Export Update: New Hong Kong Restrictions

Export Update: New Hong Kong Restrictions

On June 29, 2020, the United States Department of Commerce announced significant changes to regulations applicable to U.S. exports to Hong Kong. These changes are in response to a new law passed by the Chinese Communist Party which impose new security measures on Hong Kong. These new security measures remove much of the autonomy Hong Kong has enjoyed since its return to Chinese control in 1997. As a result, the US government will no longer treat Hong Kong as a separate entity with special import and export regulations, due to the now increased risk of unauthorized access by China, North Korea, and Iran to controlled U.S. technology through Hong Kong.

Effective June 30, 2020, the U.S. Bureau of Industry and Security (“BIS”) is suspending all license exceptions1 for exports and reexports to Hong Kong, and transfers in-country within Hong Kong, of items that are subject to the Export Administration Regulations (“EAR”), which includes most commercial and consumer items. Shipments that “were on the dock for loading, on lighter, laden aboard an exporting or transferring carrier, or en route aboard a carrier to a port of export or reexport on June 30, 2020” will be allowed to proceed. However, shipments to Hong Kong not meeting the foregoing criteria cannot proceed under a license exception.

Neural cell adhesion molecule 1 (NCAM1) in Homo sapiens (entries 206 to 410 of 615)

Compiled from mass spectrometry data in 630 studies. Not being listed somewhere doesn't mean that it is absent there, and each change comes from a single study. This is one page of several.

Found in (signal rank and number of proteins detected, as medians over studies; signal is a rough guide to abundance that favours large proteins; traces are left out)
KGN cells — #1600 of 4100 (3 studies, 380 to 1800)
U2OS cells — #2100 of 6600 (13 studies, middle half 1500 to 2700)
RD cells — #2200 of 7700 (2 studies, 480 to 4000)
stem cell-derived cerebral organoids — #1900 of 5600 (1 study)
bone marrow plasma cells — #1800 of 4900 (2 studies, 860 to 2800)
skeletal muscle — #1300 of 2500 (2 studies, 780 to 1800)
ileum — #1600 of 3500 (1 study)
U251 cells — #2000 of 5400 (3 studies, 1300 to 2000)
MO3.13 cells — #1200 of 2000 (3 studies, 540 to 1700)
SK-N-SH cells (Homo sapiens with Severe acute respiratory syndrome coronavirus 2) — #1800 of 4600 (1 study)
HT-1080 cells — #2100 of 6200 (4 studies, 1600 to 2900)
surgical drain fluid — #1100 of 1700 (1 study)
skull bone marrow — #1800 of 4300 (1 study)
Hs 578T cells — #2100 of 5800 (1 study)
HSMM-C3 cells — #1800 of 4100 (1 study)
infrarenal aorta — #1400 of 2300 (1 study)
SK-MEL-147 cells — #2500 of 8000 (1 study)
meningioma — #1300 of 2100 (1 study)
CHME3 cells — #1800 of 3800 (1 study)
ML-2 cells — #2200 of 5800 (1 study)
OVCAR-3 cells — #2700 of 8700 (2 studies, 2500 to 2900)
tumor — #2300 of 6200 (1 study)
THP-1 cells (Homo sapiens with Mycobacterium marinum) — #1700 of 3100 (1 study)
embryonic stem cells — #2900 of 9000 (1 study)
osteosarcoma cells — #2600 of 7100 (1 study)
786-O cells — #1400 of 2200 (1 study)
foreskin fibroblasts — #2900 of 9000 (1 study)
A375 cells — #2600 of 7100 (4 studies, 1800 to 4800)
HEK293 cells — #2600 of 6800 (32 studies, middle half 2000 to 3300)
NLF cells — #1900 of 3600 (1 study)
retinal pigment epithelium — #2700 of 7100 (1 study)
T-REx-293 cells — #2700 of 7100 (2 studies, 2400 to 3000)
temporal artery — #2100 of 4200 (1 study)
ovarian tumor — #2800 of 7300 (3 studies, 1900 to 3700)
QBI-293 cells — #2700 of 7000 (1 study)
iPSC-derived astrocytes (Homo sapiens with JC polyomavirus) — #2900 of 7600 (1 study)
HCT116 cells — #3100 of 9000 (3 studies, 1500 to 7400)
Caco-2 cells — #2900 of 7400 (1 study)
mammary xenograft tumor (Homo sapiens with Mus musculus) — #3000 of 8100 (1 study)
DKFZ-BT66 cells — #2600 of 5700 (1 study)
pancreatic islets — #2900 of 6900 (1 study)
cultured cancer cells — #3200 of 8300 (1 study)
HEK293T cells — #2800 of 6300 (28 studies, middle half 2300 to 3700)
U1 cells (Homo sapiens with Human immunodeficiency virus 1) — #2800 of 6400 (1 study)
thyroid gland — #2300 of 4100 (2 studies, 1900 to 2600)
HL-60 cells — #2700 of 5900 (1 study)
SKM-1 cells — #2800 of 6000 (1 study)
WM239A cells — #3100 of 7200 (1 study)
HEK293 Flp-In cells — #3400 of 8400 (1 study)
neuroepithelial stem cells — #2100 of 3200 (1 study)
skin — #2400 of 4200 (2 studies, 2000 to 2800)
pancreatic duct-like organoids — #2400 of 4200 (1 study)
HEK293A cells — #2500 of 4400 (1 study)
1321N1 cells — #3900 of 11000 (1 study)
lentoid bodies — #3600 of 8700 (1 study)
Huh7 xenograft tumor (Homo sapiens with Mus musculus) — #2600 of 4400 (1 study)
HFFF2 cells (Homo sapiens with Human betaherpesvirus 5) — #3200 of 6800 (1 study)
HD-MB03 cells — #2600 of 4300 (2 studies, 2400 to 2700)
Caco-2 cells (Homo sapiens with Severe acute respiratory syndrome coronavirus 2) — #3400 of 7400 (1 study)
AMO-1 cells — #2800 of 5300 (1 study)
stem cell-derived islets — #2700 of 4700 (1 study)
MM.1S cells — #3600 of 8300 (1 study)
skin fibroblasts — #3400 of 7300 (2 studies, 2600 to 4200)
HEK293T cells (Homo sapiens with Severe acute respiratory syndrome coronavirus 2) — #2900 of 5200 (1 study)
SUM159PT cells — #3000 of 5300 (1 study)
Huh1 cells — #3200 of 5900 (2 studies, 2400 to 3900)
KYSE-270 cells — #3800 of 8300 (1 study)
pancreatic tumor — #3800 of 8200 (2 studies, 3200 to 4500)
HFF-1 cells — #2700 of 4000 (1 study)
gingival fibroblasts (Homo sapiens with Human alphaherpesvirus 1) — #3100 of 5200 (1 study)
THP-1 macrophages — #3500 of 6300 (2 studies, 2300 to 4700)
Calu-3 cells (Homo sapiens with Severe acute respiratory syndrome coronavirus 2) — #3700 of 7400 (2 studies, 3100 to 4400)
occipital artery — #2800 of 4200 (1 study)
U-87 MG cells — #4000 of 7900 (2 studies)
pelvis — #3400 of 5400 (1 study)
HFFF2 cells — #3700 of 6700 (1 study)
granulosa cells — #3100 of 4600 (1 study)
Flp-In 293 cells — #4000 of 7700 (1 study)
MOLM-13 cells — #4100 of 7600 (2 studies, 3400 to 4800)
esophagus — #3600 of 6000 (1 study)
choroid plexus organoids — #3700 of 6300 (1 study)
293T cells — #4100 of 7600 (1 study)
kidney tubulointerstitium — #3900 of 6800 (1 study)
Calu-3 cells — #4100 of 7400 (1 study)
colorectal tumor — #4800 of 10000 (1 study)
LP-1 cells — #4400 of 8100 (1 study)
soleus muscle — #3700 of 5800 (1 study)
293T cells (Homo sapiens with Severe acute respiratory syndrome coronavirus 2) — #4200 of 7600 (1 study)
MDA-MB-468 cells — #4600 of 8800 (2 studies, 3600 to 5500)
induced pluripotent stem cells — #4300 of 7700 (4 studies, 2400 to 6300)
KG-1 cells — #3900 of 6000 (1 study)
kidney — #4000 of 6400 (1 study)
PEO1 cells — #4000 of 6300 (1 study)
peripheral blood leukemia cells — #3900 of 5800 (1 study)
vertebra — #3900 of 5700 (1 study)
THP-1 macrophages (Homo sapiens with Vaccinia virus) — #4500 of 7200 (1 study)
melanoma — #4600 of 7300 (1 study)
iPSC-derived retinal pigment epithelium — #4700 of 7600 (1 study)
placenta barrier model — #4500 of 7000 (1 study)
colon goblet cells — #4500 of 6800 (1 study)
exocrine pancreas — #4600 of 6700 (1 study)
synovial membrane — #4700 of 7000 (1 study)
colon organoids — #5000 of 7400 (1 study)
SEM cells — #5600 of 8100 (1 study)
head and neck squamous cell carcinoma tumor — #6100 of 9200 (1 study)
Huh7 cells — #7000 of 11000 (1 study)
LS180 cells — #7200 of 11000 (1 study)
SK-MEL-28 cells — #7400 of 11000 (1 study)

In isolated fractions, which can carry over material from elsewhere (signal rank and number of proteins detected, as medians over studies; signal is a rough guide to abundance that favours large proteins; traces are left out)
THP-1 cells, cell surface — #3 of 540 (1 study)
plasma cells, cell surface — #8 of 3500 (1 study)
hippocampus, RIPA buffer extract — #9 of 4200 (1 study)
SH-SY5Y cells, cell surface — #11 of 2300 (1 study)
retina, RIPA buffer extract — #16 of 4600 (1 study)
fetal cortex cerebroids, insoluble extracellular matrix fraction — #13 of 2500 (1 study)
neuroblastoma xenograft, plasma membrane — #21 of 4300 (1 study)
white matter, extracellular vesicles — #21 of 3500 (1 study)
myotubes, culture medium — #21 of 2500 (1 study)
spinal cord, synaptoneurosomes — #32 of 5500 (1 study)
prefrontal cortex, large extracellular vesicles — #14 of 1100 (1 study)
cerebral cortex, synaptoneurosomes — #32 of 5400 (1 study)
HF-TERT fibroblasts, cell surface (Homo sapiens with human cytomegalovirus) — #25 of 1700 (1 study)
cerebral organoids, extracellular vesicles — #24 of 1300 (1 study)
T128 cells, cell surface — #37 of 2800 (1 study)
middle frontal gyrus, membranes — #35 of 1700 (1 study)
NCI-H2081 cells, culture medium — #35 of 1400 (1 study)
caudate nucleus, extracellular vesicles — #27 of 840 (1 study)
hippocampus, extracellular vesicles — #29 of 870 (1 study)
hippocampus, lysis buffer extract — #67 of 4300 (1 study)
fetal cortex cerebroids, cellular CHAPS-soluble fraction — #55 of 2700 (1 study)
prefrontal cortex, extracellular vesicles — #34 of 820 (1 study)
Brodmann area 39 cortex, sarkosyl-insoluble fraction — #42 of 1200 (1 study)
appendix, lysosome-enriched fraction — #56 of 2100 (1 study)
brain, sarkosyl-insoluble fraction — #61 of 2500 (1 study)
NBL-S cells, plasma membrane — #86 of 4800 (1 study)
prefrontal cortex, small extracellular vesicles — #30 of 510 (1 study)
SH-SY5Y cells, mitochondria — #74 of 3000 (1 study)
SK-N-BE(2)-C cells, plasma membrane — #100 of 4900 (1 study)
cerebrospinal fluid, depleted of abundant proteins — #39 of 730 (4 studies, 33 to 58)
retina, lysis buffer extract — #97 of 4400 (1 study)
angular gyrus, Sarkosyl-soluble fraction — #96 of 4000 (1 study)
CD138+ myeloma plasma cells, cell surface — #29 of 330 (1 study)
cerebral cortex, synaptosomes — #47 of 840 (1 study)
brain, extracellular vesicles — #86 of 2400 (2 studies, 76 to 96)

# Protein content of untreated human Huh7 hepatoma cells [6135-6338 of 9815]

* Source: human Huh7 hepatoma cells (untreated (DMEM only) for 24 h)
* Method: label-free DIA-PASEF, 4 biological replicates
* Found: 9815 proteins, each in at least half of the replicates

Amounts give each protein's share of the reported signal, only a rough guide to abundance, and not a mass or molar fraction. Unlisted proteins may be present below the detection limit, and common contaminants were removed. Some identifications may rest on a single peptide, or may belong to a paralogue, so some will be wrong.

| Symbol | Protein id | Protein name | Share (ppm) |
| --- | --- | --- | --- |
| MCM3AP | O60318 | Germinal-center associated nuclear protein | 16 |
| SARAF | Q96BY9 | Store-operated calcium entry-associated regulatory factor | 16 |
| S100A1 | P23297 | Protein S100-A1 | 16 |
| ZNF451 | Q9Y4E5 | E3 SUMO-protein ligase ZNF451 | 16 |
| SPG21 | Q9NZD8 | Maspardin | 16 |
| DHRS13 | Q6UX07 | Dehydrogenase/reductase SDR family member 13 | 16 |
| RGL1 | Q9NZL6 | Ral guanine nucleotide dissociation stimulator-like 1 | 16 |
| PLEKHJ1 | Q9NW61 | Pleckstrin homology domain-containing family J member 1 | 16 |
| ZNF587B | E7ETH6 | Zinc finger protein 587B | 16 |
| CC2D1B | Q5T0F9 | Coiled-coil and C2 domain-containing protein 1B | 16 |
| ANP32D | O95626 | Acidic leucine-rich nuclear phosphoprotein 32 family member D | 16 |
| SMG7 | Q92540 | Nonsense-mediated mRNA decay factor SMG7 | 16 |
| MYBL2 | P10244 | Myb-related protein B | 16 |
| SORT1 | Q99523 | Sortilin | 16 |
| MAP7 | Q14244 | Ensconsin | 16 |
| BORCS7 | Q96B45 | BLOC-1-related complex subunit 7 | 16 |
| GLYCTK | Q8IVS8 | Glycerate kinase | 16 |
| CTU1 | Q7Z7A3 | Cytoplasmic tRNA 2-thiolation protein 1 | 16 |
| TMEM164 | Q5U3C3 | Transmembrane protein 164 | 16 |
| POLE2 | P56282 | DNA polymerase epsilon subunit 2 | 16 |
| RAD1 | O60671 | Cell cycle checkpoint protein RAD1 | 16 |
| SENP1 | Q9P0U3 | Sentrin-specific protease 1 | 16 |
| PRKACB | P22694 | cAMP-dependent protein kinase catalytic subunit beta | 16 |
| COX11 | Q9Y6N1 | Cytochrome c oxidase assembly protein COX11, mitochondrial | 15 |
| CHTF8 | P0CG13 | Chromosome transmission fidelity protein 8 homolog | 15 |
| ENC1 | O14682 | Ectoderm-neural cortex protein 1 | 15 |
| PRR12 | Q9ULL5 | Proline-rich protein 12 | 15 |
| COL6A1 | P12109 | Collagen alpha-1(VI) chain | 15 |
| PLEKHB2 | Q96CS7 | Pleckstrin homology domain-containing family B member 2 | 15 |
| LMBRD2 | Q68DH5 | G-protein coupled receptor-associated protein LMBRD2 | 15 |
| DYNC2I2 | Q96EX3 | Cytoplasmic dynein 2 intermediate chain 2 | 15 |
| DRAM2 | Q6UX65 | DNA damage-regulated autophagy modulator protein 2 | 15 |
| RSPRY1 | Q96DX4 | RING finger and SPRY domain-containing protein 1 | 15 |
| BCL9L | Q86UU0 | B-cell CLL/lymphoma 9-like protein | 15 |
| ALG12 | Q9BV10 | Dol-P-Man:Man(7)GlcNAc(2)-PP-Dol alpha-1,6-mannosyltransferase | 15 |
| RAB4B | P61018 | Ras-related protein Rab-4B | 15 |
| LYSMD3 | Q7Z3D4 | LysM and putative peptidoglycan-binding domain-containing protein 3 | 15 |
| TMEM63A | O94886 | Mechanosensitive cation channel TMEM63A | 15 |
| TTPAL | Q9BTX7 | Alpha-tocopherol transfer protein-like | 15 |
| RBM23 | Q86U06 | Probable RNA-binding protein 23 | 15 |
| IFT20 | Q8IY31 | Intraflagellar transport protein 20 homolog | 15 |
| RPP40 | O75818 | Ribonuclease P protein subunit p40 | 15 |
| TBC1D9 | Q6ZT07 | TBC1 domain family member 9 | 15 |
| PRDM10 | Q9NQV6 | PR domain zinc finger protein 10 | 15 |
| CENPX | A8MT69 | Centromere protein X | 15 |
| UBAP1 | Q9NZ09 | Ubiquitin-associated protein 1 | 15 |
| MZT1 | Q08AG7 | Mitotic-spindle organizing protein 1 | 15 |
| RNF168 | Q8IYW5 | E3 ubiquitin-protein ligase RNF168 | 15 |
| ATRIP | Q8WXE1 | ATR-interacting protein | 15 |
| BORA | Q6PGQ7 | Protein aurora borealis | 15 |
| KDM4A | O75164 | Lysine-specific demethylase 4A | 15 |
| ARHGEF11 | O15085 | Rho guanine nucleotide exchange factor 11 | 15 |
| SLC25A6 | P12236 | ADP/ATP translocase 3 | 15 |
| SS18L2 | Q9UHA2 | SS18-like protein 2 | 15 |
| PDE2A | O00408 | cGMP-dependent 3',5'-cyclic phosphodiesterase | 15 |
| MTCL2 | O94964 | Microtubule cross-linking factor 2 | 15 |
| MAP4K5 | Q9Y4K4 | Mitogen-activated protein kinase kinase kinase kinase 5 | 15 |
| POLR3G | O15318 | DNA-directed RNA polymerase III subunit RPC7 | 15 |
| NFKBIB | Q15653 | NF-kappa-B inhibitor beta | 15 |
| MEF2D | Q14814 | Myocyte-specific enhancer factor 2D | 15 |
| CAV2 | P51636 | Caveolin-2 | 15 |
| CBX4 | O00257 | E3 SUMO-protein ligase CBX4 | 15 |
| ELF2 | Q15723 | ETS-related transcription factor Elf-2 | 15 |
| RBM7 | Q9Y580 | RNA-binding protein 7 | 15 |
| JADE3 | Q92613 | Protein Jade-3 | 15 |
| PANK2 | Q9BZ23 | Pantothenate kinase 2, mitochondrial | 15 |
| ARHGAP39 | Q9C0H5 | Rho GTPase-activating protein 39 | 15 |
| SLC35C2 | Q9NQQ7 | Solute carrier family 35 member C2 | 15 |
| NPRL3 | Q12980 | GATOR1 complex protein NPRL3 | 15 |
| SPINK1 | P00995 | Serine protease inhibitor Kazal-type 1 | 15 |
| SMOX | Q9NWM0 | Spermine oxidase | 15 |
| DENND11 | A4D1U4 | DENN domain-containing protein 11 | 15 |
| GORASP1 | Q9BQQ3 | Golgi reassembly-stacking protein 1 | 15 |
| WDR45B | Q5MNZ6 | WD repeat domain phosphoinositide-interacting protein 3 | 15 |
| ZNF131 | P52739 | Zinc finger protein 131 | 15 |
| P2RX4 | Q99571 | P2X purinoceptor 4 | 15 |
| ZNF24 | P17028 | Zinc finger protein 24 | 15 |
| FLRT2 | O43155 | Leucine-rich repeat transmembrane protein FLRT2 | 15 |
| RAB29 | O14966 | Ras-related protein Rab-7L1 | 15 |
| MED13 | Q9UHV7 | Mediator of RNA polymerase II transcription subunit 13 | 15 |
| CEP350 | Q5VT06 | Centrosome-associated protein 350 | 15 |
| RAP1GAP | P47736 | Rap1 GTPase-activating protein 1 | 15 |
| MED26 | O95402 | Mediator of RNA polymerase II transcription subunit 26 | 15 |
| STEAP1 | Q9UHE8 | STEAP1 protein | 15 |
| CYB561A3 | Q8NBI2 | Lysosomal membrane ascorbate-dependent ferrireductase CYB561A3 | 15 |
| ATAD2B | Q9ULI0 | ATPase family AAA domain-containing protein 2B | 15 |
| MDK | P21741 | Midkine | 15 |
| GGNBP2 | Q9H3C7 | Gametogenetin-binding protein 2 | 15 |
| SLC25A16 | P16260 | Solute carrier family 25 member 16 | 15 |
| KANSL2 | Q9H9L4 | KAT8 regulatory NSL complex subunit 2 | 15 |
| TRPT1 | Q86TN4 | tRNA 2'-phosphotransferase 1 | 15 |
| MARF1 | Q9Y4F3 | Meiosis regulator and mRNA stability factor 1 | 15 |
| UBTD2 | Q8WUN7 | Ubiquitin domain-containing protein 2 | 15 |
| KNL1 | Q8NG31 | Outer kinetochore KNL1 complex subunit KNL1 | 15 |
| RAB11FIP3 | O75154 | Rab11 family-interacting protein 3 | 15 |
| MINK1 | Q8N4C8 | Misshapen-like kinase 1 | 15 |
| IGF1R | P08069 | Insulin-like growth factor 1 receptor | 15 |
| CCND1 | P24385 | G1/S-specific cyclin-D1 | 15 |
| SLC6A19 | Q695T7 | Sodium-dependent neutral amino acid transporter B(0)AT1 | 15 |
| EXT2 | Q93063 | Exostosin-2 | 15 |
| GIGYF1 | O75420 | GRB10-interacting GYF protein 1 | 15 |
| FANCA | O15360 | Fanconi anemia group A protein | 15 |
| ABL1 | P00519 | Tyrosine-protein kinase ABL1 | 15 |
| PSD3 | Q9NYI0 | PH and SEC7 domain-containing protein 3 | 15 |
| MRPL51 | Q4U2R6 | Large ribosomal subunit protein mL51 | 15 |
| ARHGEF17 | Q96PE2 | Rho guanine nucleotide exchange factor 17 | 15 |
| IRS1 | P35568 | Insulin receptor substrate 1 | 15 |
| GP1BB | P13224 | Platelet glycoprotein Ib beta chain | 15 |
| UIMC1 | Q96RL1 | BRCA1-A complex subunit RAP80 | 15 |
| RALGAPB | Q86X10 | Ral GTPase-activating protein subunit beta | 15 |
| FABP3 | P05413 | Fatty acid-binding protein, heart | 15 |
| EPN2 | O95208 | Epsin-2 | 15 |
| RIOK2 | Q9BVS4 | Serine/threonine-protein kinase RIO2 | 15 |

In addition, this suspension affects “deemed exports” (i.e. transfers of technical information to Hong Kong nationals, wherever located). Deemed export/reexport transactions involving Hong Kong persons that were authorized prior to June 30, 2020, are authorized under the relevant license exception until August 28, 2020, after which an export license will be required. Those wishing to use rely on the foregoing must maintain documentation that the Hong Kong person(s) were hired and given access to relevant technology prior to June 30, 2020.

These changes will have a significant impact on US exporters and will impose license requirements on exports to Hong Kong that would have previously been authorized under a license exception.

For more information about this license exception suspension, you can read this statement by the US Department of Commerce and the order from BIS. For help navigating this and other international business regulations, please contact us at Sequoia Legal.

 

 

1See the following link for the text of the License Exceptions: https://www.bis.doc.gov/index.php/documents/regulations-docs/2341-740-2/file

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